A VILLAGE WOMAN TELLS HER SECRETS
Misima is the first ever documentary film about the indigenous people of Misima Island, located off the mainland of Papua New Guinea. Misima has a long tradition of egalitarianism, where both men and women cooperate to grow their gardens, families, and villages. When a Canadian company, Placer Dome, installed a large mining operation on their island, it brought Western ideas along with it. Men suddenly had access to employment and large sums of cash, which gave them new and unbridled power over women, their homes, and villages.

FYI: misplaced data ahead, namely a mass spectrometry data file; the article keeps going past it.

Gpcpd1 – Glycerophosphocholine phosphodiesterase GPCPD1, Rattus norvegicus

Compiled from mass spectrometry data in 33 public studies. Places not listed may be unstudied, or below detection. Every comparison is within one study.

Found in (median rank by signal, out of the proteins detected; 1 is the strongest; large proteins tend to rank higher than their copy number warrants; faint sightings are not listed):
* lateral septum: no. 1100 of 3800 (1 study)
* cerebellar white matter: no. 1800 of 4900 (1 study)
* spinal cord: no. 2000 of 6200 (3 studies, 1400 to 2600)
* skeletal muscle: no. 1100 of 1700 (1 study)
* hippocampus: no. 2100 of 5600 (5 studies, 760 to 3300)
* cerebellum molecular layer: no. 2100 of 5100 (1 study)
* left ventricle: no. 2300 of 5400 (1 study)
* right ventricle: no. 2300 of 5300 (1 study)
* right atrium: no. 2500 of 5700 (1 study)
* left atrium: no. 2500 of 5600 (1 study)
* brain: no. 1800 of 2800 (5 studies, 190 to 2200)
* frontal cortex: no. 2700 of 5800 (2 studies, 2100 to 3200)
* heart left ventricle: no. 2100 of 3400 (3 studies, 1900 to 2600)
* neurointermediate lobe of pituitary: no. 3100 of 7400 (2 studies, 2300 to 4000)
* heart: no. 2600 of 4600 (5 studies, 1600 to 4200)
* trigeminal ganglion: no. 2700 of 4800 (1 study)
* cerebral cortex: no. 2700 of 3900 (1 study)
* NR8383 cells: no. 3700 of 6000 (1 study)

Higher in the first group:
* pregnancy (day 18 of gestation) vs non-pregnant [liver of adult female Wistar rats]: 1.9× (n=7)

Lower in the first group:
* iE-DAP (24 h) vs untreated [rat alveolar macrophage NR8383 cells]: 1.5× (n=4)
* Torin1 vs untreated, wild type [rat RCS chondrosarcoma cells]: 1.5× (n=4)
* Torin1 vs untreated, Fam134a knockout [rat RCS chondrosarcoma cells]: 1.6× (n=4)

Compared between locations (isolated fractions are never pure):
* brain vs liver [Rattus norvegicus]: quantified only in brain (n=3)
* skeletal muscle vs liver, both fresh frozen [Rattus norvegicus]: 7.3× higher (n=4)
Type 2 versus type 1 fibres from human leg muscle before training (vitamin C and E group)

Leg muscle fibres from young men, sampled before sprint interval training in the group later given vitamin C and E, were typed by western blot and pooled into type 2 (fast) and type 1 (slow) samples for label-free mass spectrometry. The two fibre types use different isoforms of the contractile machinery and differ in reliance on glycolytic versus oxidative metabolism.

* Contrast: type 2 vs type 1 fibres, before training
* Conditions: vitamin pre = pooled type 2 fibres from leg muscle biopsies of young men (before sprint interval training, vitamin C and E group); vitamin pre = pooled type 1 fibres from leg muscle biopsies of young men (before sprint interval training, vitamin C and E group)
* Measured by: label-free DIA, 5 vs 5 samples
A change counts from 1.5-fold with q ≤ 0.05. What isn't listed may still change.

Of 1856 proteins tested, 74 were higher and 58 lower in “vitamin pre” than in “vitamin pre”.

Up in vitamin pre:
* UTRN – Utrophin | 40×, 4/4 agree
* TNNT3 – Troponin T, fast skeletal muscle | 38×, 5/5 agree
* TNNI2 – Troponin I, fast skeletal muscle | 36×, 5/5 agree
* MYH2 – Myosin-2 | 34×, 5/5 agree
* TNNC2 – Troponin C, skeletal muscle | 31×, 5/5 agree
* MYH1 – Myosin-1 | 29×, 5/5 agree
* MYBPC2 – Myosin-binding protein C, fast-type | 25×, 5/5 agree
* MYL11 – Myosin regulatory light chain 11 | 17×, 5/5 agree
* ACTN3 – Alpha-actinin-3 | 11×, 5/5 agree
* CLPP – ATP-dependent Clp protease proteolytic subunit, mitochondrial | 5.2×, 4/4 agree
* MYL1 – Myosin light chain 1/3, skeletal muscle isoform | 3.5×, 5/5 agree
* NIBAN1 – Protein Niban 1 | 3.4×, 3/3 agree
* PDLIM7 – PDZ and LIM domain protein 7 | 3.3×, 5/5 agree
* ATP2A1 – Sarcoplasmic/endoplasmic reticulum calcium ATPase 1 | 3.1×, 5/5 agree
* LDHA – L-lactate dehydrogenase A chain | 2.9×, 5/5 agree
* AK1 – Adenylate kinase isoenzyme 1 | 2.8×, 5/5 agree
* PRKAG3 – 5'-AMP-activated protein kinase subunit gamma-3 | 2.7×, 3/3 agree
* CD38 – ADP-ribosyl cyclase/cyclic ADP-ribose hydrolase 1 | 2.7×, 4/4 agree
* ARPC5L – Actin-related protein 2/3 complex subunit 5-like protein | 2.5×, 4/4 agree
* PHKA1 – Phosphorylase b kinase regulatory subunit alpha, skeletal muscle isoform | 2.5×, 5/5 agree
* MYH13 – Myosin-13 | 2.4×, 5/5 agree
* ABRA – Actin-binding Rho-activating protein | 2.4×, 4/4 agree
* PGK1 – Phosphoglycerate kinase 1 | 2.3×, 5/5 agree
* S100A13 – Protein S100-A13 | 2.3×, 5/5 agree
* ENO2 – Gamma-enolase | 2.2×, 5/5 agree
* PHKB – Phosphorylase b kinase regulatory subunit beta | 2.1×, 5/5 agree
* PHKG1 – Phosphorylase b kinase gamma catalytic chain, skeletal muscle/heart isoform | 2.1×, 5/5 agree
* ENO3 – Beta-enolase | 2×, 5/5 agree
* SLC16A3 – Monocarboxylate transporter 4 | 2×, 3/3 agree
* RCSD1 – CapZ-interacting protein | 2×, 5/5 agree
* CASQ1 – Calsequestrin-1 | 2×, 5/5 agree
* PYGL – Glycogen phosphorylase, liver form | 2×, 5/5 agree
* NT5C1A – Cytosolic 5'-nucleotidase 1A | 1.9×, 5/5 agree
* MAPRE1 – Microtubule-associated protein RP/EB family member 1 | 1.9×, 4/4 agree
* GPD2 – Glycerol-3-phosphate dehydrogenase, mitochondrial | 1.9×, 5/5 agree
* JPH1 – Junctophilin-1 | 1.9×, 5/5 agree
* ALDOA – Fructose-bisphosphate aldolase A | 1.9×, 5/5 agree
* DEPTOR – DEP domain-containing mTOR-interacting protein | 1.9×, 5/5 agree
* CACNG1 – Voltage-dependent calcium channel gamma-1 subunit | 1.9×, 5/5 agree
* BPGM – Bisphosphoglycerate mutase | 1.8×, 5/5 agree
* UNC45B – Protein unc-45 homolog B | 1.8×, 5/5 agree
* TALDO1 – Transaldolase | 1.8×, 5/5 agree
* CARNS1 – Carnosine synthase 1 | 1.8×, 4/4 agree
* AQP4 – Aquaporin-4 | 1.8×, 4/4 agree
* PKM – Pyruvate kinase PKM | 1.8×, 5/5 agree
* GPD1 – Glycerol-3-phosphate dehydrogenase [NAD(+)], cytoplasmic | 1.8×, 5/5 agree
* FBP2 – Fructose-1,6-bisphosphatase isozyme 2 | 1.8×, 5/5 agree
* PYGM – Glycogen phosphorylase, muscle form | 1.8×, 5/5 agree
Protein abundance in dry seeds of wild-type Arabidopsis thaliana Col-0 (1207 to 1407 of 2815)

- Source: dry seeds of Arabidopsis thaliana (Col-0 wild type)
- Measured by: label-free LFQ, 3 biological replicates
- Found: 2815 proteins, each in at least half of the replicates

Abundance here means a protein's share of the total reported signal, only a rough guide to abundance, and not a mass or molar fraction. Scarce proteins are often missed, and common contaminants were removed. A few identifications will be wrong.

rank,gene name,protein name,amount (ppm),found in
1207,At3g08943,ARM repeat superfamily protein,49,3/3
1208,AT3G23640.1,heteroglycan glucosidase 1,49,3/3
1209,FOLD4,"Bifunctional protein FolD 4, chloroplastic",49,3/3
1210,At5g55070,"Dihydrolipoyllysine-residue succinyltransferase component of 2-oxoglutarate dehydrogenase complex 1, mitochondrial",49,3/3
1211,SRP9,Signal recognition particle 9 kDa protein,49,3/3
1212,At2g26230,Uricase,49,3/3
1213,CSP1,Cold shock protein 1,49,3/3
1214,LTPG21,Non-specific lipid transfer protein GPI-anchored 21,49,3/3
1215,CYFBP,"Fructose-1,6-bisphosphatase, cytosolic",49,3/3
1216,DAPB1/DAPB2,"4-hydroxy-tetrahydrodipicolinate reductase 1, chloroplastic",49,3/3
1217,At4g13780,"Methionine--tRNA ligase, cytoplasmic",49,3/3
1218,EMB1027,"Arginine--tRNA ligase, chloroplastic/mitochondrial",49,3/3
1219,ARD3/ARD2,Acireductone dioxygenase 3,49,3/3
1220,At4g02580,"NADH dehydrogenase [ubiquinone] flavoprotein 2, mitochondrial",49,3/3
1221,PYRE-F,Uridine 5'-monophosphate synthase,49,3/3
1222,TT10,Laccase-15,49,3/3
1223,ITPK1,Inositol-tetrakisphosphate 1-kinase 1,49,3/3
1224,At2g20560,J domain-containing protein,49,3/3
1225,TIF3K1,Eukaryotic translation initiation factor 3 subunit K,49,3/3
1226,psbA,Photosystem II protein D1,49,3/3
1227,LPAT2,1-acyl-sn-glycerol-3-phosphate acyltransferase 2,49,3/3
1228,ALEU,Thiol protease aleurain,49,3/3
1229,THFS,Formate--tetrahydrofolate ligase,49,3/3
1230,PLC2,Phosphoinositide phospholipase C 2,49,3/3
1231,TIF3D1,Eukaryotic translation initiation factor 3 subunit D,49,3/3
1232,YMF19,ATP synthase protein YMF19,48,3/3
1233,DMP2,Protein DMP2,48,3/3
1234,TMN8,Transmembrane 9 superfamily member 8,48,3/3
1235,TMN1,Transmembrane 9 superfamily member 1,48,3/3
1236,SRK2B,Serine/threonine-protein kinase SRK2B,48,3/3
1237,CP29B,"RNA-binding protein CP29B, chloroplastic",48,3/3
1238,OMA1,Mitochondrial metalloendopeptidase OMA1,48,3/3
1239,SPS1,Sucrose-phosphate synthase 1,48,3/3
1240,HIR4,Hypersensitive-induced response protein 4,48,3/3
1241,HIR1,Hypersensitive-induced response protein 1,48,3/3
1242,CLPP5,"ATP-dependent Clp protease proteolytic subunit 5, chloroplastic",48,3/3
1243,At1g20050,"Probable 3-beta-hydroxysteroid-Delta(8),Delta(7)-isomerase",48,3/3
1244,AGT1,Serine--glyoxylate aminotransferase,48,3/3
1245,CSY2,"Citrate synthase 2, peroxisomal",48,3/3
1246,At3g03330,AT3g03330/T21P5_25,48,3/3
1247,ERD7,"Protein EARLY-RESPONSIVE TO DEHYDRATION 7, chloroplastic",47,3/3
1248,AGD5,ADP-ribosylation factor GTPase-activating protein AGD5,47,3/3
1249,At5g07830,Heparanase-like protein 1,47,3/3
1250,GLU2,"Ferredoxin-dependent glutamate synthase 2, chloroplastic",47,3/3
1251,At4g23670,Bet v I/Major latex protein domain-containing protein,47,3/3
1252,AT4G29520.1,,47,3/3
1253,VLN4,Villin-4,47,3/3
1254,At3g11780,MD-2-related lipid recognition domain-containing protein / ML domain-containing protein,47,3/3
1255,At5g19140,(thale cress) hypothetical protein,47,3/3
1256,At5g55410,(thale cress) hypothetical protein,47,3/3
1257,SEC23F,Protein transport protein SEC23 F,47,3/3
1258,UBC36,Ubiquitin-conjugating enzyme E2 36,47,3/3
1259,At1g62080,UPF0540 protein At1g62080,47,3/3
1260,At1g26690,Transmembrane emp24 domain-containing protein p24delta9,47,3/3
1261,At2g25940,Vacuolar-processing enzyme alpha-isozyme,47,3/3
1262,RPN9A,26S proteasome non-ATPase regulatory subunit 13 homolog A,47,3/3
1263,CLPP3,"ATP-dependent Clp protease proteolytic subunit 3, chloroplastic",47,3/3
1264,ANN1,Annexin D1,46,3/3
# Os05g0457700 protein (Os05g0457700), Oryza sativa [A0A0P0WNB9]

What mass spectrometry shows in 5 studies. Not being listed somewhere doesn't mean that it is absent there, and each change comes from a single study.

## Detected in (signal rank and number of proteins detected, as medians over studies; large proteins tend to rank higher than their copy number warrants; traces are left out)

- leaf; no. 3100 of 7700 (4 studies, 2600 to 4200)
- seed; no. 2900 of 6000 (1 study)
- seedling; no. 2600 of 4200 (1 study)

The company strip-mined the island, leaving behind a culture infected by Western attitudes about money, packaged and sugary foods, alcohol, sex, and elitism. Misima follows the story of one of these women who lost her husband, her marriage, and her home to the mine. The film spans a year and a half of her journey into uncharted territory as a single mother and as the first female clan leader. She bravely breaks cultural taboos fighting for her land rights in the apex of a clan dispute, struggling to maintain her mountain garden, and recovering her daughter from her ex-husband’s relatives.
Misima is a universal story of how quickly we can lose control of our lives and one woman’s attempt to regain control over her destiny after her world is turned upside down by a massive mining operation and the effects of Westernization.